Immediately after Roseto, we find Pineto with its pinewood right on the beach, a beautiful seafront, and about 40 hotels. Silvi is on the territorial line between Teramo and Pescara, with a 4 kilometers long beach, excellent hotel facilities, night clubs, and many cultural and sporting enterprises. Very close to Montesilvano Marina, famous for its long sandy shores and its large hotels with facilities for congresses, there is Marina di Citta’ S. Angelo with stretches of pebbly beach and rich in Mediterranean vegetation.

Where to stay in Roseto degli Abruzzi
Abruzzo seacoast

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Where to stay in Pineto
Abruzzo seacoast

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Abruzzo seacoast
Pineto – Photo © abruzzoturismo.it

In less than 15 minutes, it is possible to reach Citta’ S. Angelo village, where we can admire the XIII century collegiate church of S. Michele with its 1500’s patio, the little one of S. Chiara and S. Agostino’s church. Pescara is on down south; it’s a modem, growing city, where people can enjoy modern life can without having to give up the entertainment of a provincial one. The word “boredom” does not come into the tourist’s mind when they discovered the full possibilities: the incredibly long beach, the many hotels, the night clubs, the tourist harbor, the sports centers, and the many cultural bodies.

The visitor should not miss the chance of visiting the birthplaces of Gabriele D’Annunzio and Ennio Flaiano, the antique Bagno Borbonico, with the Museo delle Genti d’Abruzzo (Museum of the Abruzzo People ) and the cathedral of S. Cetteo. From Pescara, with extreme ease, it is possible to visit the countryside: hills, mountains, the National Park of Abruzzo, and that of the Majella, the small piedmont towns. The choice is embarrassingly wide.

Where to stay in Pescara
Abruzzo seacoast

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Abruzzo seacoast
Torino di Sangro – Photo © abruzzoturismo.it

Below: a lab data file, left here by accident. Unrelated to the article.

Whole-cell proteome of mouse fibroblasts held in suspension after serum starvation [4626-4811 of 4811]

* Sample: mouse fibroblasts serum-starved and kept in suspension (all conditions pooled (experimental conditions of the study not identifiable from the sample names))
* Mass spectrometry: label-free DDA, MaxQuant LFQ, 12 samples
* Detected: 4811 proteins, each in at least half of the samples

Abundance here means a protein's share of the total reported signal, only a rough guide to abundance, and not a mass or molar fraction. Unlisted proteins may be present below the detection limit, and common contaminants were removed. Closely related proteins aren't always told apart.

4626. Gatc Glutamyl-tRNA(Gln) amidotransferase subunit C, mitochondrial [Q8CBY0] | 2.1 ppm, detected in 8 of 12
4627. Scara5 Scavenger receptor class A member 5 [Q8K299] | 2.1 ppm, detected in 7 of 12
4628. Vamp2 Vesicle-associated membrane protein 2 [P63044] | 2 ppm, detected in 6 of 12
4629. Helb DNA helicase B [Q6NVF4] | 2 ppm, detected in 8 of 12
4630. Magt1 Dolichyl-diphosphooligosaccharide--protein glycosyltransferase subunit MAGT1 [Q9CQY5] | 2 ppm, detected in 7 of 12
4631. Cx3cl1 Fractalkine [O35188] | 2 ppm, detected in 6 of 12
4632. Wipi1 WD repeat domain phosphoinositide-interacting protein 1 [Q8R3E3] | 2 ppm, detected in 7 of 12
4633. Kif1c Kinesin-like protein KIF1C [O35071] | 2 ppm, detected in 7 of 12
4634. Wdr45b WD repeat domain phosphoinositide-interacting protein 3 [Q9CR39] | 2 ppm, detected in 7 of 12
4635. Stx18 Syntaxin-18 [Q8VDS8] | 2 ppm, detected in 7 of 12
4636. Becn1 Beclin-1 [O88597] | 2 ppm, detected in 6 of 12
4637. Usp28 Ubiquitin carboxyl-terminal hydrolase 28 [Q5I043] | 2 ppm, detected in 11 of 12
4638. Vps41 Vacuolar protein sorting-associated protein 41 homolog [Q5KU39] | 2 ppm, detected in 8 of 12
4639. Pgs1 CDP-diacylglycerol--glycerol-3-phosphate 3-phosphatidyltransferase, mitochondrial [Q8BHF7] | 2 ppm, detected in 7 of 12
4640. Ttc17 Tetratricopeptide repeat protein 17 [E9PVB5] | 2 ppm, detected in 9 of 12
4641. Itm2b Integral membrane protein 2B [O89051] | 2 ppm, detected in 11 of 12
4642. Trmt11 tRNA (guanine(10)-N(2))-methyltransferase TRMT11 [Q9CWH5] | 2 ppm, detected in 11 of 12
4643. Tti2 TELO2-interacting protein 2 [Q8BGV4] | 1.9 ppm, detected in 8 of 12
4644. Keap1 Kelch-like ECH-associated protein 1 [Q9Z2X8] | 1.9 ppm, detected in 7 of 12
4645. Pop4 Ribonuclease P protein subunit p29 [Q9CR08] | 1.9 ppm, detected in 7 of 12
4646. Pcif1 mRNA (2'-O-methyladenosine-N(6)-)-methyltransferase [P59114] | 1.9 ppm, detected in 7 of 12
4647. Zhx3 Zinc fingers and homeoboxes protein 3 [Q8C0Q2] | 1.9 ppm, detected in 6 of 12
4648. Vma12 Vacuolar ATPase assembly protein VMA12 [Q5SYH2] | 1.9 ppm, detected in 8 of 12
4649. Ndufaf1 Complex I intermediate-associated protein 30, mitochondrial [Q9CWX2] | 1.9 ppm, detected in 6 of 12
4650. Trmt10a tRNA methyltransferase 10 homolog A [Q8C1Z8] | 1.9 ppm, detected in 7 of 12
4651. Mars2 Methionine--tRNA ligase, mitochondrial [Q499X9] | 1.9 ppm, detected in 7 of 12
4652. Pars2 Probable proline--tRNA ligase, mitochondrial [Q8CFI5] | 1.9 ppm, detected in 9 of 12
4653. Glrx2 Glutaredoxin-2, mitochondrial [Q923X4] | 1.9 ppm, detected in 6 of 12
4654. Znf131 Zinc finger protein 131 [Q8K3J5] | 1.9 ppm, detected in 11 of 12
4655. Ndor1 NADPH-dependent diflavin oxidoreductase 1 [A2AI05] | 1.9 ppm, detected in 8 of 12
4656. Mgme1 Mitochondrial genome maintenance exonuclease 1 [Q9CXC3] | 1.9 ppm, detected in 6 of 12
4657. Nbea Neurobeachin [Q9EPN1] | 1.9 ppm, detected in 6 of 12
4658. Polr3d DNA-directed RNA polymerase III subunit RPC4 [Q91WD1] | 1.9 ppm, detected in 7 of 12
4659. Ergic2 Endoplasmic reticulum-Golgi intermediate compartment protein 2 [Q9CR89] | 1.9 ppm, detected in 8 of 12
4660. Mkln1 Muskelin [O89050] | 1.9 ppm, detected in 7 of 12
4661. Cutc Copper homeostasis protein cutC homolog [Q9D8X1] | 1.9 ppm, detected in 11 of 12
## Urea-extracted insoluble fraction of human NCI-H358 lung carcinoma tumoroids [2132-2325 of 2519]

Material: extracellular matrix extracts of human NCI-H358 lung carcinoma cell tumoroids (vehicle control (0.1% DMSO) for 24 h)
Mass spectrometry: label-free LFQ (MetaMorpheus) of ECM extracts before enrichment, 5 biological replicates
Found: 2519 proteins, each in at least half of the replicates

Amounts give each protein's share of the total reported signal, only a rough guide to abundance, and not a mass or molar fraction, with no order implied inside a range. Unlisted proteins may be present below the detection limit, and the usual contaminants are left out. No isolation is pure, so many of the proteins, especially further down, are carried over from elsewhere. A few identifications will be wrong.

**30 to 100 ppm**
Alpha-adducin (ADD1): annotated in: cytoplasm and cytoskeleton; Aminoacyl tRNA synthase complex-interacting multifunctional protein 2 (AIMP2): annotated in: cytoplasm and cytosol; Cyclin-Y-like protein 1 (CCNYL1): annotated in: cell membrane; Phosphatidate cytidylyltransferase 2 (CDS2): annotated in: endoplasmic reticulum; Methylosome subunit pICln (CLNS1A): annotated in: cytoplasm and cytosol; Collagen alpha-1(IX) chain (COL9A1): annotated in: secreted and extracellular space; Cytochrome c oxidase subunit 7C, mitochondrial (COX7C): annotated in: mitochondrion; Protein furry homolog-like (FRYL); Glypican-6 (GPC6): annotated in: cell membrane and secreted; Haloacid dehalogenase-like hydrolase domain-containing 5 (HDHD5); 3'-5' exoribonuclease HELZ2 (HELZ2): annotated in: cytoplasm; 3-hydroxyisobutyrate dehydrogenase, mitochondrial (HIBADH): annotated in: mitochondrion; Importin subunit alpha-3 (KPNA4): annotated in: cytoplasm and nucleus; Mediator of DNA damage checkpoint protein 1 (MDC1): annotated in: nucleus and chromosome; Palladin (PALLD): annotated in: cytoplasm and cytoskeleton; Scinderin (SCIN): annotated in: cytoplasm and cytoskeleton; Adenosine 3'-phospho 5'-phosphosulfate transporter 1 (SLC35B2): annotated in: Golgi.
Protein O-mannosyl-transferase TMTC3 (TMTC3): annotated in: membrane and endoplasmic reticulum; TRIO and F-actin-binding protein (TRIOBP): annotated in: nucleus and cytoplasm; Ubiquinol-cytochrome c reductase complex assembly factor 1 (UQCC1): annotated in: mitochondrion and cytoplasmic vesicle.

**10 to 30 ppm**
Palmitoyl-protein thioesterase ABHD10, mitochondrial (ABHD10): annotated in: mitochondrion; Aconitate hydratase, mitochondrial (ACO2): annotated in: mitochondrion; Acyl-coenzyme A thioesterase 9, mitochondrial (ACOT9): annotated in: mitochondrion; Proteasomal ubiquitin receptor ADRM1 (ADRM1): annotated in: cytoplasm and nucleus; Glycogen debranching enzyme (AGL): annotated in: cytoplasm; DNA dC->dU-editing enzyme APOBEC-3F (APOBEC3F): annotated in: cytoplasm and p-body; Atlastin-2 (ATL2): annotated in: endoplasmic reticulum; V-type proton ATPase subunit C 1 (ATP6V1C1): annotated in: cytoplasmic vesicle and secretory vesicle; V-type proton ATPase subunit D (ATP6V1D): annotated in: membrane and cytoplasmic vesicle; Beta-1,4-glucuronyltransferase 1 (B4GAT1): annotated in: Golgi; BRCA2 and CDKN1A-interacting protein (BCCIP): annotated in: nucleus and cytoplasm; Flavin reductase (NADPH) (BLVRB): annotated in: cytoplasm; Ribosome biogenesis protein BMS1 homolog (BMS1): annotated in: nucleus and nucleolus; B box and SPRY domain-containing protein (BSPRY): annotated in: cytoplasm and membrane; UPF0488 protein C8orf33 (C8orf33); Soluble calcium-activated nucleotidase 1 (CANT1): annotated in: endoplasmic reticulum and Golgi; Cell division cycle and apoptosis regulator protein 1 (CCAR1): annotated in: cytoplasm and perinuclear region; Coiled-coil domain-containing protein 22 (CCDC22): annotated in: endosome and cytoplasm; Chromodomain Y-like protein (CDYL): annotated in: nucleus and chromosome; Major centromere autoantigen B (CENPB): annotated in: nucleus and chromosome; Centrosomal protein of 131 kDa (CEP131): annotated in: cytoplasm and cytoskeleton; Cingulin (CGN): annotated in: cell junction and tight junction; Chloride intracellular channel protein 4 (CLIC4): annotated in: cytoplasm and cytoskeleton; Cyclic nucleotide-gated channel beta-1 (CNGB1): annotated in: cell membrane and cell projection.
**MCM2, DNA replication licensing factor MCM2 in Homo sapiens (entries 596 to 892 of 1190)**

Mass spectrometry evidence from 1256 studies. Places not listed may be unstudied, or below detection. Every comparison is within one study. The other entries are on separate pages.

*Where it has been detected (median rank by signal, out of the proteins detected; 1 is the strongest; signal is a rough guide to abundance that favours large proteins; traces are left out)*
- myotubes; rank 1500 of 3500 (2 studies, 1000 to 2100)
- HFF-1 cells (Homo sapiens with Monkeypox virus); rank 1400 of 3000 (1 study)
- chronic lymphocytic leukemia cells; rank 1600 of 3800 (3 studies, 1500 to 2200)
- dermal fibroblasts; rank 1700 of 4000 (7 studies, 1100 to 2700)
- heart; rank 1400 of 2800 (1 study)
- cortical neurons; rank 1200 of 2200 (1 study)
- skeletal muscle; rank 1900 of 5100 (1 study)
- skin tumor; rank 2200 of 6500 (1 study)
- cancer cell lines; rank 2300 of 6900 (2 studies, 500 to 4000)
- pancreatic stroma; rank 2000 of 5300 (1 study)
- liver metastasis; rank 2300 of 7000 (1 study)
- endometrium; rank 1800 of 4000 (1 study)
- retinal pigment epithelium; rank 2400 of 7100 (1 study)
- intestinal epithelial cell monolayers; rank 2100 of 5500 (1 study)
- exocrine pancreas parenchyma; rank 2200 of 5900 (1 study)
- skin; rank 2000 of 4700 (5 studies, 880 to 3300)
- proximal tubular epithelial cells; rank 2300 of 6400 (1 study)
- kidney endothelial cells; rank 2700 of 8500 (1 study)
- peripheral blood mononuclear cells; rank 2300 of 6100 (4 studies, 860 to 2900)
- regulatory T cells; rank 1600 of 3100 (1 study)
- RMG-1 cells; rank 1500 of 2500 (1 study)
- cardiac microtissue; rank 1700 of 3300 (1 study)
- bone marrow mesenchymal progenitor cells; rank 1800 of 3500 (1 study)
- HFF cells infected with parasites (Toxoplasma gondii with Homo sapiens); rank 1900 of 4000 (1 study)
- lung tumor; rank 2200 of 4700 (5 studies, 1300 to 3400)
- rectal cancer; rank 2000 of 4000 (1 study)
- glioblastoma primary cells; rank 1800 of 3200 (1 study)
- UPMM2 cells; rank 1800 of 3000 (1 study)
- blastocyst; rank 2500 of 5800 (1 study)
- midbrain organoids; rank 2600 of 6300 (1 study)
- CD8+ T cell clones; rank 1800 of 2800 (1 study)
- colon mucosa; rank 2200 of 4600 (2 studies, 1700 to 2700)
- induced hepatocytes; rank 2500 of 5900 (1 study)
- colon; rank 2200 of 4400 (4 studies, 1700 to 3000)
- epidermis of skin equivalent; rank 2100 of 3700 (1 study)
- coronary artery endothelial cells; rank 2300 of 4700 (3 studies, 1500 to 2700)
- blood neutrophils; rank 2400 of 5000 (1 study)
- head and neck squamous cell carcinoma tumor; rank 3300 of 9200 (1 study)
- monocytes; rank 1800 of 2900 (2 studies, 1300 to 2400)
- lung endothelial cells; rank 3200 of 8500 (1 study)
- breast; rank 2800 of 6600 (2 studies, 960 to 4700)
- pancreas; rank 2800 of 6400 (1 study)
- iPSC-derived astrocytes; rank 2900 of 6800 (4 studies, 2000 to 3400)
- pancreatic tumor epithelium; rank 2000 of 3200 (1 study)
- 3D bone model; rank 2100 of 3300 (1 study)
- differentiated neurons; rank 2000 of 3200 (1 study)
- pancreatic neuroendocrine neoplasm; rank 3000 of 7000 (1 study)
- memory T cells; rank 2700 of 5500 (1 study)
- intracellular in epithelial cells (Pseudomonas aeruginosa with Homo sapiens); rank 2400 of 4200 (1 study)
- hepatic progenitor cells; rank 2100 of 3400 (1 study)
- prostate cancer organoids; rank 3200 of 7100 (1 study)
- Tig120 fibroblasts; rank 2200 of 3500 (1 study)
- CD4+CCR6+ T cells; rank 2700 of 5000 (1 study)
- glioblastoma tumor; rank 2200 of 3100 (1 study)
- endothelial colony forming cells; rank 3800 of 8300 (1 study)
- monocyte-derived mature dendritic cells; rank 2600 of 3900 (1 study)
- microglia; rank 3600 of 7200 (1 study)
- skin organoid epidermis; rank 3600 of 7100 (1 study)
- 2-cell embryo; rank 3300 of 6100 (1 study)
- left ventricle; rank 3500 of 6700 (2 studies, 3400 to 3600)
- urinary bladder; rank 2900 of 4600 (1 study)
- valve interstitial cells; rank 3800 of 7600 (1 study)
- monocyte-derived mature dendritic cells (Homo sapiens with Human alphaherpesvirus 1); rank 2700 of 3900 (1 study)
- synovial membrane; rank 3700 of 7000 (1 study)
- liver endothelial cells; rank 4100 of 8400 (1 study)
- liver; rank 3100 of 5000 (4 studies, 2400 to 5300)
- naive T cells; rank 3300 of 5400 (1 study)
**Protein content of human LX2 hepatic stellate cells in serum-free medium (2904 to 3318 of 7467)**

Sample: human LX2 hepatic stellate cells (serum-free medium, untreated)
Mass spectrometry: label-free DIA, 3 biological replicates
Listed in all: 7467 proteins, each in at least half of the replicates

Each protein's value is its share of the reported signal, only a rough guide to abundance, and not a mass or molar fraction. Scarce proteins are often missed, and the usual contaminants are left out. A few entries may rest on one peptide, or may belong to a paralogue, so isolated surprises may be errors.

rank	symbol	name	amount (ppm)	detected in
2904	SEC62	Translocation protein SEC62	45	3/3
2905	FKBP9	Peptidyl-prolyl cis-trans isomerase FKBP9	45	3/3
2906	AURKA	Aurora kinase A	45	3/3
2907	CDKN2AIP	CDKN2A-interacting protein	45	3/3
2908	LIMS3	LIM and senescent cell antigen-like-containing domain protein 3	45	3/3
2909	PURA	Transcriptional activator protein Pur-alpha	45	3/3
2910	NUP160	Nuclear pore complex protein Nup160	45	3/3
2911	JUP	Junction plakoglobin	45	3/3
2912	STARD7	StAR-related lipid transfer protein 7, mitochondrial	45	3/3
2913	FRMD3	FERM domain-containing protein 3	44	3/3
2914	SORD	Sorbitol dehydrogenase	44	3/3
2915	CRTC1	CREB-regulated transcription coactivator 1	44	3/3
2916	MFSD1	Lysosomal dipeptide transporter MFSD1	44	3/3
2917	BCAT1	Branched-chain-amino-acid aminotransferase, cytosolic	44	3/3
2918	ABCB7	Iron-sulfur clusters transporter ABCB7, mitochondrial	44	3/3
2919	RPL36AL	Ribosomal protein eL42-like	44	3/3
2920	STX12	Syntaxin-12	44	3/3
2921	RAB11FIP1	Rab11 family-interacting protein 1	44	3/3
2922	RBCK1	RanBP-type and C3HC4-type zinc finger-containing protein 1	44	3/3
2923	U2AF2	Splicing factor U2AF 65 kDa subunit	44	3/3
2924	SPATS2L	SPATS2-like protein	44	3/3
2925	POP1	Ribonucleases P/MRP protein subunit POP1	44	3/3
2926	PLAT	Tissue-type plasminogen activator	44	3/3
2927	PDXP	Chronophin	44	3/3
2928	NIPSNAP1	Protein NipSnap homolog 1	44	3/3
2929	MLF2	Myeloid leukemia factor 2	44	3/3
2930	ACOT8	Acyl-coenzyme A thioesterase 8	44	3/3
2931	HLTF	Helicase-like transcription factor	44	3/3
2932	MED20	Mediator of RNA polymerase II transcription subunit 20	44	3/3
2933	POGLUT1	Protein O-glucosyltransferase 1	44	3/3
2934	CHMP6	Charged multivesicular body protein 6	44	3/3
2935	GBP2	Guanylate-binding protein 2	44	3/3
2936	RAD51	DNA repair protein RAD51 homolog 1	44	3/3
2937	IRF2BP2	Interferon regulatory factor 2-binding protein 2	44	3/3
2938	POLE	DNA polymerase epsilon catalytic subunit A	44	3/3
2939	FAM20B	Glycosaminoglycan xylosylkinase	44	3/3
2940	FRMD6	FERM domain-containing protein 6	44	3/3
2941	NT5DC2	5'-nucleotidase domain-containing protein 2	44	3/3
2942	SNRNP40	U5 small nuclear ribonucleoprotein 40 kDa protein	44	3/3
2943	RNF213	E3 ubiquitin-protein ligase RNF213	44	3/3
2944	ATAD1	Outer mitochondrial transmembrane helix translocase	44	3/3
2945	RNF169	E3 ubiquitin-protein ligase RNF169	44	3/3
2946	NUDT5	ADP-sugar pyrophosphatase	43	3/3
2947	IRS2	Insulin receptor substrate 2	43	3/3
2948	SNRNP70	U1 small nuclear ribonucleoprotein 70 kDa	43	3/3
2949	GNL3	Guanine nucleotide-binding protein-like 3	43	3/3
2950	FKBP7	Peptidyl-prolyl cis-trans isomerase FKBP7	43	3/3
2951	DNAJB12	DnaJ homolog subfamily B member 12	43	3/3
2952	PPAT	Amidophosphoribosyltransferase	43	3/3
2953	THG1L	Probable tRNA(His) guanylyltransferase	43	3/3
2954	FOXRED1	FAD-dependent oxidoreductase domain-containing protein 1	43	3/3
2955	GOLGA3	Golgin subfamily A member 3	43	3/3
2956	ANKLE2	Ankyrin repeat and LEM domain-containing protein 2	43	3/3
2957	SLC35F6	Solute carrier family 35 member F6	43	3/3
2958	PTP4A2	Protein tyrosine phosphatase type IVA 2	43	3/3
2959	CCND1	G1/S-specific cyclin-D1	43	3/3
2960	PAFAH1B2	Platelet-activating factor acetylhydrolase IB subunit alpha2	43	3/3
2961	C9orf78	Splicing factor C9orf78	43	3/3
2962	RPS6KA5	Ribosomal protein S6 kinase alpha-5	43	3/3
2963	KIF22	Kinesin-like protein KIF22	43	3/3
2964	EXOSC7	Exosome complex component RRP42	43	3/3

Abruzzo seacoast From Central to Southern coast itinerary

We leave Pescara for Francavilla al Mare, well-known not only for its beach but for having been patronized by Gabriele D’Annunzio and the artist, Francesco Paolo Michetti, who, in his studio, gave hospitality to artists and intellectuals. Many hotels, campsites, private villas, and flats, numerous clubs all create together an excellent seaside resort.

From Francavilla, going inland, we arrive at Chieti in a short time. It is one of Italy’s most ancient cities that still boasts Roman, medieval, and renaissance ruins bearing witness to antique splendors.

Here, it is a must to visit The National Museum of Archaeology, where the famous statue of the Guerriero di Capestrano (the Capestrano warrior) is. After Francavilla, the coast changes the appearance, and before getting to Ortona, the beach changes to high, jagged cliffs interspersed with small beaches.

Where to stay in Francavilla al Mare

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Where to stay in Chieti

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Pineto deegli Abruzzi

From here, there are boat trips to the Isole Tremiti (Tremiti Islands). Continuing south, San Vito Chietino offers a flat beach which, further down, changes to rocks where we can still find several “travocchi,” archaic instruments used for fishing. Here D’Annunzio, in the picturesque Hermitage, set his Trionfo della Morte and so immortalized one of these machines: “lu travocche di Capo Turchino,” describing it with particular concern for detail.